Young farmers tell Congress sugar policy is essential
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WASHINGTON, June 4, 2012 - The American Sugar Alliance Young Farmer Advisory Board sent a letter to Congress today, stating that if no-cost U.S. sugar policy were weakened or eliminated during Senate consideration of the Farm Bill, young sugar producers would exit the business and jeopardize future domestic supplies.
“Without the next generation of sugar producers stepping forward, the United States-already the world's largest importer of sugar-would be at the mercy of foreign suppliers for an essential ingredient to our food supply,” stated the letter from sugar farmers and lenders under the age of 35. “This would weaken U.S. food security and would hold serious ramifications for food manufacturers and grocery shoppers alike.”
Sugar policy, the group said, “acts as a buffer to the most distorted commodity market in the world, and without it, banks would lack the confidence to lend sugar farmers the resources necessary to survive.”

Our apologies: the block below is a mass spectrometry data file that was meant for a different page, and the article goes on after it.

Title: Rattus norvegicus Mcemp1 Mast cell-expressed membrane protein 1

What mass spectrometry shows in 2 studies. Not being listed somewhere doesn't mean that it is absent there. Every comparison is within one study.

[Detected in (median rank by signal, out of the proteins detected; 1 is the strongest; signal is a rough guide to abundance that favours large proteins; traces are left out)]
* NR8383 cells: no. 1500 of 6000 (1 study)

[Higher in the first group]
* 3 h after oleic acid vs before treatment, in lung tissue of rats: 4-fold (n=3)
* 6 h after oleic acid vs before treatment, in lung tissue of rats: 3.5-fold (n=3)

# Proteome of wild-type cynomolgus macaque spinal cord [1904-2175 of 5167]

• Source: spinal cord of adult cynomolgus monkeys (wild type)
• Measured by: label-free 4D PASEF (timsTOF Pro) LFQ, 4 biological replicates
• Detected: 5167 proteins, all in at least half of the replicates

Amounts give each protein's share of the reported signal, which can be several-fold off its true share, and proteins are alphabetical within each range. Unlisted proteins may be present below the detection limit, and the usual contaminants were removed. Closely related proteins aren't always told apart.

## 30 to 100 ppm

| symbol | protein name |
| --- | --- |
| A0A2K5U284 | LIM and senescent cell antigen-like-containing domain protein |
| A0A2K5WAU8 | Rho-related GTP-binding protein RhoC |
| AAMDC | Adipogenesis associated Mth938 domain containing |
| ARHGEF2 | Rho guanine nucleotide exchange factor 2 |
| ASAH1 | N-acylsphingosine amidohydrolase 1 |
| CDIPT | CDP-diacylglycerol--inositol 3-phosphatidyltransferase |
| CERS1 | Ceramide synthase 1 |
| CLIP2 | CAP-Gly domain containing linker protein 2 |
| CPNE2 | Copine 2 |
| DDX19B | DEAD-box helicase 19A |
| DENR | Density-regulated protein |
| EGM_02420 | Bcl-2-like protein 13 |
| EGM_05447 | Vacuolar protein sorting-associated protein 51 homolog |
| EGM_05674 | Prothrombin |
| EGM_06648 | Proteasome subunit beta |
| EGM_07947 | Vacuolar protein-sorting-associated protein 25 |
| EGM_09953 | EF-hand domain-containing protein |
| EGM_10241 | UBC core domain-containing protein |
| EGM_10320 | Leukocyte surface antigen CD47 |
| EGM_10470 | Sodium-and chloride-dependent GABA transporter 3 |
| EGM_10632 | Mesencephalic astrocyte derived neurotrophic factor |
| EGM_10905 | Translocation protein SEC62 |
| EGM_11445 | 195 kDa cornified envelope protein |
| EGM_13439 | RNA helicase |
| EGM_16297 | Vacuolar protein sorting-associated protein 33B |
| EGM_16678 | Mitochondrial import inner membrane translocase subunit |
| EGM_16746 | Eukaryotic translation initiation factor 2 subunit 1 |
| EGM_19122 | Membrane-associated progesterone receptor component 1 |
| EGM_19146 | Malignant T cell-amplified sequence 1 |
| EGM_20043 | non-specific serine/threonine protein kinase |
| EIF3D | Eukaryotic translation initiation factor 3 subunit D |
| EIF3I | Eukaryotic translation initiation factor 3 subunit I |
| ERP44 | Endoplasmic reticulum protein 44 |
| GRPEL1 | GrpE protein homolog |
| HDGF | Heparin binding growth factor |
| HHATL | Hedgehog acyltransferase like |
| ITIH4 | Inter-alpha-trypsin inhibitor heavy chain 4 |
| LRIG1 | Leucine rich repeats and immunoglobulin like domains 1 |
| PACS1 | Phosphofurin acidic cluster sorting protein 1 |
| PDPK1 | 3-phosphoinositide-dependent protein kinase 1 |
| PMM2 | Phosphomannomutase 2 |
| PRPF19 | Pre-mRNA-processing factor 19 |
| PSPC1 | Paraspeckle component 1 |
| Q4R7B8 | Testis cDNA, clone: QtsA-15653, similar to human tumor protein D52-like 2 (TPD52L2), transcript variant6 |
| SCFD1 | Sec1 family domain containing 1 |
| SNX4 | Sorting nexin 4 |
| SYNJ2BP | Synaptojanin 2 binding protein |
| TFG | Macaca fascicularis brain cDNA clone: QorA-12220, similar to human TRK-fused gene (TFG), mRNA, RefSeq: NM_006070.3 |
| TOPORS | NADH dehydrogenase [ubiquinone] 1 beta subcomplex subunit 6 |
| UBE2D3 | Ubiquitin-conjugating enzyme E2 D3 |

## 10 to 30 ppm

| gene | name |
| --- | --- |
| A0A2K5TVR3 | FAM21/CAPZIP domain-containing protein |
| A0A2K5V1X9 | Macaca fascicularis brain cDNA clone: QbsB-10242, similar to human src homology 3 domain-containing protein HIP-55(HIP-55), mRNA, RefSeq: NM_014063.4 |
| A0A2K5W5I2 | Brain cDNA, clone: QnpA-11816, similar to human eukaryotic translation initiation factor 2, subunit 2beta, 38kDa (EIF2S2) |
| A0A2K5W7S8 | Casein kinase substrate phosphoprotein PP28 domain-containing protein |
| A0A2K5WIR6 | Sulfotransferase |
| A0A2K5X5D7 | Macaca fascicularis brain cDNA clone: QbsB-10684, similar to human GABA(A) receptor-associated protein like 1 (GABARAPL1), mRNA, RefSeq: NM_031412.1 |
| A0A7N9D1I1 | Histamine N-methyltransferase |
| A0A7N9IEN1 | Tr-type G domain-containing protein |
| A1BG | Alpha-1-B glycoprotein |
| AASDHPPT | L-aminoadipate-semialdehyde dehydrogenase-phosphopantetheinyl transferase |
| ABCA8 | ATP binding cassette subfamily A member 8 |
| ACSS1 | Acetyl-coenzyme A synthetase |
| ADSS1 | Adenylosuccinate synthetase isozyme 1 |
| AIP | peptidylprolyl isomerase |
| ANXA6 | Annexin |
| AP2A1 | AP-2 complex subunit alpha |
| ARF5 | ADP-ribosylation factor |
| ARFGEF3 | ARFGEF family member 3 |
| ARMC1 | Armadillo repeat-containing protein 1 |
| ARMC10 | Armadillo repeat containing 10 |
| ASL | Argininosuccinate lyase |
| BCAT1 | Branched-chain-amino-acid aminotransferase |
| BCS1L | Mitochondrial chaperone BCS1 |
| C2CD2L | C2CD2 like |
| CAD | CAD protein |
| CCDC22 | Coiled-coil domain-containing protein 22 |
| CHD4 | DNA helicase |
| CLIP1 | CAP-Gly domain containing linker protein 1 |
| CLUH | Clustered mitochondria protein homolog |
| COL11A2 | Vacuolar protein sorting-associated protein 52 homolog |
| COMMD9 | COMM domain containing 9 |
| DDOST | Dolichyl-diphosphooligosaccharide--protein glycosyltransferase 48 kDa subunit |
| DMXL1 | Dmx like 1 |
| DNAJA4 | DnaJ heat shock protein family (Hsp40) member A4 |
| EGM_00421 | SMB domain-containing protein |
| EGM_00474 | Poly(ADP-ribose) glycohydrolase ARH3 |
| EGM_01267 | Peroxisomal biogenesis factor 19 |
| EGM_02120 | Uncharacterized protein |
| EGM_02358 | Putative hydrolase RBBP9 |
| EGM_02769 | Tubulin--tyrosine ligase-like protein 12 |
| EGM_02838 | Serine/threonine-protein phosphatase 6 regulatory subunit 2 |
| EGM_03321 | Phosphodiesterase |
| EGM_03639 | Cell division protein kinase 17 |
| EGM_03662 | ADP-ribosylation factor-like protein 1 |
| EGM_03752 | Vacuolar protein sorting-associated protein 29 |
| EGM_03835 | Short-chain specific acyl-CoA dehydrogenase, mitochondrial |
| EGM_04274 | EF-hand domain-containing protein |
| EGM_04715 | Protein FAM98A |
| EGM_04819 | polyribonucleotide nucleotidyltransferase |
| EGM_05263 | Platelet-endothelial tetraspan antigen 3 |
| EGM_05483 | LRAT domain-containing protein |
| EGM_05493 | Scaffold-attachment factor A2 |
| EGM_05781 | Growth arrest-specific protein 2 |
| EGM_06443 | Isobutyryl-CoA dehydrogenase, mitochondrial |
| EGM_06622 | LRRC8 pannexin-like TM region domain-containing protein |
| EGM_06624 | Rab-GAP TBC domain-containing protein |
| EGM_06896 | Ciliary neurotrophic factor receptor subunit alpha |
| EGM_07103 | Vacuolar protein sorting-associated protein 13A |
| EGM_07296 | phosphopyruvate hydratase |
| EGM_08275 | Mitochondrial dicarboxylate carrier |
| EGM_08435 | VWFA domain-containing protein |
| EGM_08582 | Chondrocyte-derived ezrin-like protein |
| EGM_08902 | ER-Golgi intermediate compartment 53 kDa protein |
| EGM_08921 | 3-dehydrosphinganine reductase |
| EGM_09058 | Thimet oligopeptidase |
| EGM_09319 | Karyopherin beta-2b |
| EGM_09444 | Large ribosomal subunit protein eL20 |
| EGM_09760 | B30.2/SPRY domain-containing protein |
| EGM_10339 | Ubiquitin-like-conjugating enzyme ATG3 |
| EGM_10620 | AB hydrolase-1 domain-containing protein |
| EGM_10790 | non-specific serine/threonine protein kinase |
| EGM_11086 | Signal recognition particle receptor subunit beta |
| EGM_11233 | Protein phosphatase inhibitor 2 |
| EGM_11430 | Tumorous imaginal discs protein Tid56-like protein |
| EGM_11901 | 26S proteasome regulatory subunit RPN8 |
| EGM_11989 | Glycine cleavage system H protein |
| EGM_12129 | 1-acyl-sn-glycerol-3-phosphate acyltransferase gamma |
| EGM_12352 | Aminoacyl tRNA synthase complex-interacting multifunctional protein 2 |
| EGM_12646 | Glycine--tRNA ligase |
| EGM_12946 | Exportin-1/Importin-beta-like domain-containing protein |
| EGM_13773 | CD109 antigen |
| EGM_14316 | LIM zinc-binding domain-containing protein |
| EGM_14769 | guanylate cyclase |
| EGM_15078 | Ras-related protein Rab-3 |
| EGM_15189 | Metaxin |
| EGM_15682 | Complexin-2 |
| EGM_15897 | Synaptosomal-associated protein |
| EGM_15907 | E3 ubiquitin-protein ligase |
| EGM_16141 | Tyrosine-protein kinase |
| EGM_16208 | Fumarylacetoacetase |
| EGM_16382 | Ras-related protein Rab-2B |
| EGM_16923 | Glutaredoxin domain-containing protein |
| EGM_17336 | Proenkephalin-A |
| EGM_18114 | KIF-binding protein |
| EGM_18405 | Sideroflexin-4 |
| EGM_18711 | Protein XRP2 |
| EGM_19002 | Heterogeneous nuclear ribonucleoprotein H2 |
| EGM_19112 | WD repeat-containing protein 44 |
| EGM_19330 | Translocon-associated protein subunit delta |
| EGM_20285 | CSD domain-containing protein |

“Restricted access to capital would prove particularly punitive to young growers who often lack the assets and proven track records of our older colleagues,” read the letter to the Senators representing the 18 sugar-producing states.
Sugar policy, which the young farmers called “the primary risk management tool available to our industry,” has operated without taxpayer cost since 2002 and is projected by the USDA to remain at no cost through at least 2022.
However, other food manufactures and some representatives in Congress believe the current sugar policy provides a disadvantage to the American consumer.
“The sugar program is clearly out of step with the needs of American consumers and job creators,” Senator Dick Lugar, R-Ind., said. “Government manipulation to increase U.S. sugar prices is driving jobs across the border and taxing American consumers.”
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